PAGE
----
Note: The variable coding who is the chief executive is
The incumbent is the ruler at the moment when the election occurs. It makes
no difference how the current ruler assumed office: if there is an elected
chief executive, he is overthrown, and the general who overthrows calls an
election, the general is the incumbent. There are cases in which the
constitution requires the incumbent ruler to resign some short time before
the election and an institutionally designated person (say, chief justice)
administers the election. In such cases and only in such cases the incumbent
is the outgoing chief executive. If this is first election after
independence and the colony was run by a governor general (or equivalent)
without local prime minister, there is no incumbent. The monarch, even if
(s)he is the nominal chief executive is not considered the incumbent unless
(s)he occupies the office of the prime minister. The incumbent is the head
of the government.
Answers to the first question are coded as:
F By overthrowing someone else (If the incumbent originally came into power by force but then had himself elected, he is elected. Plebiscites, however, do not count as elections.)
A Appointed by a non-elected body (If the king appoints a PM in the absence of parliament or some junta takes over and appoints someone, not necessarily one of its members, the chief executive)
E Elected (An incumbent who is a constitutional successor of an elected incumbent, say vice-president who assumes office upon the death of the president, inherits his status.)
T A non-partisan or caretaker incumbent appointed by an elected body (parliament, sometimes party leaders)
0 (zero) There was no incumbent.
The second digit answers the question, Did the incumbent run in the election? Coded as follows:
P if the incumbent person run (distinguished systematically only under presidentialism)
S if a successor run
N if the incumbent person did not run and there was no successor or if there was no incumbent (Includes cases coded as T in the first digit). Note: Successor is coded differently under presidentialism and parliamentarism. Under presidentialism, S is a different member of the same party or a candidate designated by the incumbent government. Under parliamentarism, as long as the party of the incumbent is present in the election it is always coded as S.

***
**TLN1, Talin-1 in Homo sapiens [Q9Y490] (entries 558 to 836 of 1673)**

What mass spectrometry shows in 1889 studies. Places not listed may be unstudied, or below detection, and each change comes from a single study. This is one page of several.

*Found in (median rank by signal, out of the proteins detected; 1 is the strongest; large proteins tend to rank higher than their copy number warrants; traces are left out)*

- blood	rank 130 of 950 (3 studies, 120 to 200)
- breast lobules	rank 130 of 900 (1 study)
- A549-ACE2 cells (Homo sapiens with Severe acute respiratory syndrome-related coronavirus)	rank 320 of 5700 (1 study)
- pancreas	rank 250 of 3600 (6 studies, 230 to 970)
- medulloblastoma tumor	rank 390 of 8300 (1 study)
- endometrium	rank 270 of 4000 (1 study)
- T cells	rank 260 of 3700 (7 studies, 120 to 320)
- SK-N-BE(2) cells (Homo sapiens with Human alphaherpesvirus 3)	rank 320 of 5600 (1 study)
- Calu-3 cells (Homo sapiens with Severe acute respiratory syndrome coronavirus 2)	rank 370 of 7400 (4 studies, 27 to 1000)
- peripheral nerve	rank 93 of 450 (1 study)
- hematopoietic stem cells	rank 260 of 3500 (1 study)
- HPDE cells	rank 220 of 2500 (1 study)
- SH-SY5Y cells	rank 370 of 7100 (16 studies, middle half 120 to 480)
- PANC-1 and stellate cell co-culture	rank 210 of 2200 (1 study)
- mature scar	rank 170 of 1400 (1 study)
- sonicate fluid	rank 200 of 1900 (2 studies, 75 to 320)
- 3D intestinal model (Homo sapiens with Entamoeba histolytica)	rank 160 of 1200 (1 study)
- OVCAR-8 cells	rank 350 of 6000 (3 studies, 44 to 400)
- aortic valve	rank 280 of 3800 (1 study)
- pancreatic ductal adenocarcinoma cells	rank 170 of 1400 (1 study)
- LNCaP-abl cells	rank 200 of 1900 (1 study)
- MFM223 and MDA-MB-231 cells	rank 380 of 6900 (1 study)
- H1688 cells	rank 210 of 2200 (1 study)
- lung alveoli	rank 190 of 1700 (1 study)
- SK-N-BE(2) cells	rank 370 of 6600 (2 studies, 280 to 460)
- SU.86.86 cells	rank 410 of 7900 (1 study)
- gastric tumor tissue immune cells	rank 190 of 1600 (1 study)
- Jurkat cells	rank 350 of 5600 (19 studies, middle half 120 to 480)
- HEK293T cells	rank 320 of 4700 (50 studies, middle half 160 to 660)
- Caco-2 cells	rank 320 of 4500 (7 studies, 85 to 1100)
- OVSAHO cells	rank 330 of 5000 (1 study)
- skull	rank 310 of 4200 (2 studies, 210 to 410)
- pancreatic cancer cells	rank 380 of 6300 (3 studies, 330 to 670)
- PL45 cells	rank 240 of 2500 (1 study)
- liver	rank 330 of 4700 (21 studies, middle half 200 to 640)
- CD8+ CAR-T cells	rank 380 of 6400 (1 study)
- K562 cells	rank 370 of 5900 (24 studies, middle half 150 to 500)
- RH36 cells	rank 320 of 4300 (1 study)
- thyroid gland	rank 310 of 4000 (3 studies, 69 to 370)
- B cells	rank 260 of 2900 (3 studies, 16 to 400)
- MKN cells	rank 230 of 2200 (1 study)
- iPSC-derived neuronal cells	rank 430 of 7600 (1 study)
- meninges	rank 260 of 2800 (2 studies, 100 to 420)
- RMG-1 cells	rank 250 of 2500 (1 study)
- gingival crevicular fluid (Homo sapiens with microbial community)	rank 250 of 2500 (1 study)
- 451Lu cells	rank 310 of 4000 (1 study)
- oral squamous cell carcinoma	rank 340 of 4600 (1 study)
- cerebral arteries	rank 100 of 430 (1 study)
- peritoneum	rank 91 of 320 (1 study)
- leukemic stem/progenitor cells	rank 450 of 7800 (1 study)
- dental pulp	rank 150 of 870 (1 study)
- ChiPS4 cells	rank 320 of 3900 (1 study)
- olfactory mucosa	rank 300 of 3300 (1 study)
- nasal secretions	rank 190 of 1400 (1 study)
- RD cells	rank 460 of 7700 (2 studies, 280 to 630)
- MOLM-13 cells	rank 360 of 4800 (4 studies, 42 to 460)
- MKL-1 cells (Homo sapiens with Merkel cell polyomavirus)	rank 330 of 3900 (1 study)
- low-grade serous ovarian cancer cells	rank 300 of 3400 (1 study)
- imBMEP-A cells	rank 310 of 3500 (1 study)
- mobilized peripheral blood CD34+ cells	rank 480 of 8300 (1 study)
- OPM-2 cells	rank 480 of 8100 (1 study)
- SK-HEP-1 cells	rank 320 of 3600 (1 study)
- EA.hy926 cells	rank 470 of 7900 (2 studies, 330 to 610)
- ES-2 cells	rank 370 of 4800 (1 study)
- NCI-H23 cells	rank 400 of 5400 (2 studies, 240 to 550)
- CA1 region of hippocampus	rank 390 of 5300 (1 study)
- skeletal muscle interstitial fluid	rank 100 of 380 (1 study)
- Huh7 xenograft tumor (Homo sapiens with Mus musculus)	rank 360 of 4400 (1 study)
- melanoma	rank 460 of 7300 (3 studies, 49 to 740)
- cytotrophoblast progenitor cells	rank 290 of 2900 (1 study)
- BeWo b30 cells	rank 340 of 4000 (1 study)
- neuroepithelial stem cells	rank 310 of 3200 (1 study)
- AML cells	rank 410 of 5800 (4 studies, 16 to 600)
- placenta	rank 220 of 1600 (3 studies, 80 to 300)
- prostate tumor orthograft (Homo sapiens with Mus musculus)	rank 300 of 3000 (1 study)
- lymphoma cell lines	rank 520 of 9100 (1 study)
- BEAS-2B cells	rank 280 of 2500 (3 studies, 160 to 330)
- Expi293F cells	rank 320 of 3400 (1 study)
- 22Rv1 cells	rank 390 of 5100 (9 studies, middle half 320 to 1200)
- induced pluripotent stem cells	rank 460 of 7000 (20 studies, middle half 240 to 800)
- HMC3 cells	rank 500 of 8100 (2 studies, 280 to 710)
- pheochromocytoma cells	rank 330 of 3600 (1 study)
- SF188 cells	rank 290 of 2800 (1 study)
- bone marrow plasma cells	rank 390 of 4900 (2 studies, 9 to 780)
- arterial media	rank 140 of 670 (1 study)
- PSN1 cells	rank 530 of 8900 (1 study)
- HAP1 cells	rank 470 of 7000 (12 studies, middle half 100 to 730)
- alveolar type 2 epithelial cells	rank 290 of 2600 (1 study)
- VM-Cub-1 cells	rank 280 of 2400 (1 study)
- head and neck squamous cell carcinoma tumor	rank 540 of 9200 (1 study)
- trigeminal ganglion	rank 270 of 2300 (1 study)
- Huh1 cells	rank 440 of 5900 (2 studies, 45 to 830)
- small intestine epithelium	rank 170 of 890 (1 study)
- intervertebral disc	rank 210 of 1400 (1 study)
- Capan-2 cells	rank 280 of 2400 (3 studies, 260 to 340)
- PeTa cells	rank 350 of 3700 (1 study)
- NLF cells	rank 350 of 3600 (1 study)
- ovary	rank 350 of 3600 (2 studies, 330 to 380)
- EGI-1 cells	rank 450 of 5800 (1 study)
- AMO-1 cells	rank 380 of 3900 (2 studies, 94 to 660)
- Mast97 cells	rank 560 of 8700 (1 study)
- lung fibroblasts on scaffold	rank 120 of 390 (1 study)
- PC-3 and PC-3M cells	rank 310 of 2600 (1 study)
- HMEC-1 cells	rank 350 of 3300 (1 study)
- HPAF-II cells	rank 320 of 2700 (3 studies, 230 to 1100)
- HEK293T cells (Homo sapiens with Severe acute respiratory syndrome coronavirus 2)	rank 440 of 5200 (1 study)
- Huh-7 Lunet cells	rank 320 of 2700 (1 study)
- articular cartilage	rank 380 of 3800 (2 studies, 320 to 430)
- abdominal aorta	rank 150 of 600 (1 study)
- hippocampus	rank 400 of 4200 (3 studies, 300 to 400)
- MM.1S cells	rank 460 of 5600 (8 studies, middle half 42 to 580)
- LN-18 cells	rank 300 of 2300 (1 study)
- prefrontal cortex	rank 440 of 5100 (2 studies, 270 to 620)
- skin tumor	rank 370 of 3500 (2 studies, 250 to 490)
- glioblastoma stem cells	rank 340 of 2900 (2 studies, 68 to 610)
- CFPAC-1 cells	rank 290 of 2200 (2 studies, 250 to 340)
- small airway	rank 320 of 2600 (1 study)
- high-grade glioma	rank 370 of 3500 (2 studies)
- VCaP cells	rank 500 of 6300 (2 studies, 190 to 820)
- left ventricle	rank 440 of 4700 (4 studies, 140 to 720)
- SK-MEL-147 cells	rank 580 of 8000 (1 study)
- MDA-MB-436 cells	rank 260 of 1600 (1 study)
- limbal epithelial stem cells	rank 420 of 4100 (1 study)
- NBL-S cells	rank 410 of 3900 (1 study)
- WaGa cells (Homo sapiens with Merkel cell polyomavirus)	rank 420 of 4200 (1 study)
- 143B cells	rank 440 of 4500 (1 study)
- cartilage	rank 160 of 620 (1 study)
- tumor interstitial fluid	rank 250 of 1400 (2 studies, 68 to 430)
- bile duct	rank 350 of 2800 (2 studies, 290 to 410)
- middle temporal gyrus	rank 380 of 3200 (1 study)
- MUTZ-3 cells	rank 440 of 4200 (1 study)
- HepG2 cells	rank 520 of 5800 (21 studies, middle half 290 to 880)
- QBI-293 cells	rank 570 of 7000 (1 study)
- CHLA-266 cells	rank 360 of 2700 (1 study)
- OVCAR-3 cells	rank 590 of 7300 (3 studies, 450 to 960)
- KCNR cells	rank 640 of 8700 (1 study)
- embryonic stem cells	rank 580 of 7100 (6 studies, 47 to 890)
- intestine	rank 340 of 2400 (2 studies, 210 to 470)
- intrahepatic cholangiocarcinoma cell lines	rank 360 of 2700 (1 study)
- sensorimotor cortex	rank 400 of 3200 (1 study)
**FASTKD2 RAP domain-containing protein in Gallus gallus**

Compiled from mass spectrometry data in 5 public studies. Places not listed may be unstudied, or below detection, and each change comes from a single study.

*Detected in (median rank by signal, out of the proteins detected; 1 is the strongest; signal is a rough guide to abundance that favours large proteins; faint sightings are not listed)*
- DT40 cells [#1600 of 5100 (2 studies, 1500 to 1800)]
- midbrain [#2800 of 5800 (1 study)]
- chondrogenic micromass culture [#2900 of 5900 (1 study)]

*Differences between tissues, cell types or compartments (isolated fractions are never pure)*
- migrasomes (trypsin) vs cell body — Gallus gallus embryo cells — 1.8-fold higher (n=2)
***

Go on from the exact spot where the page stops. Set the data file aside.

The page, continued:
The final (third) digit answers the question Did the incumbent/successor win? The answers to this question can be Y yes N no ? cannot be determined
Note: If the challenger cannot form a government and the incumbent remains in office, then the incumbent won.
Some examples: TN,: the incumbent was a non-partisan caretaker, who did not run in the election. FPY: the incumbent came to office by force, ran in the election, and won. Note again that if someone who originally came into office by force had been elected once, he becomes an elected incumbent. Hence, F applies only to the first election after a coup. ESN: either a successor of a president (but not the incumbent president himself) or the party of the prime minister ran in the election and lost. ES?: either a successor of a president (but not the incumbent president himself) or the party of the prime minister ran in the election and it is not clear who won (no presidential candidate won a majority, which is required by the constitution, or no party won a majority of seats necessary to form the government).
The variable called sequence consists of the result, followed by answers to the following pairs of questions, pairs separated by commas, with as many pairs as necessary, and a one-digit field indicating how long the last chief executive remained in office. The full syntax is thus: How did the incumbent get in? Did he run? (If he ran, did he win?), Who assumed office? Did he stay in power?, ... (as many times as necessary), How long? Who assumed office? In principle, everyone who assumed the office of the chief executive after an election, regardless for how long, is recorded, with the exception of constitutionally required caretakers. The answers to this question can be:
I incumbent (the person who was the incumbent at the moment of the election)
W a winner of the election (other than the incumbent person)
L a loser of the election who entered by force (or other non-constitutional means)
R a loser of the election who entered by constitutional means (this typically occurred when the king appointed a member of the losing party and the parliament was in session and did not or could not vote non-confidence)
M military (If they take power directly. If the king appoints or a parliament elects a military officer, they are not military here.)
A if a non-elected power (king, military, one party) imposes someone who is neither a winner or a loser (non-party, technical, caretaker. For example, King Boris of Bulgaria appointed a Russian general who was not a party member).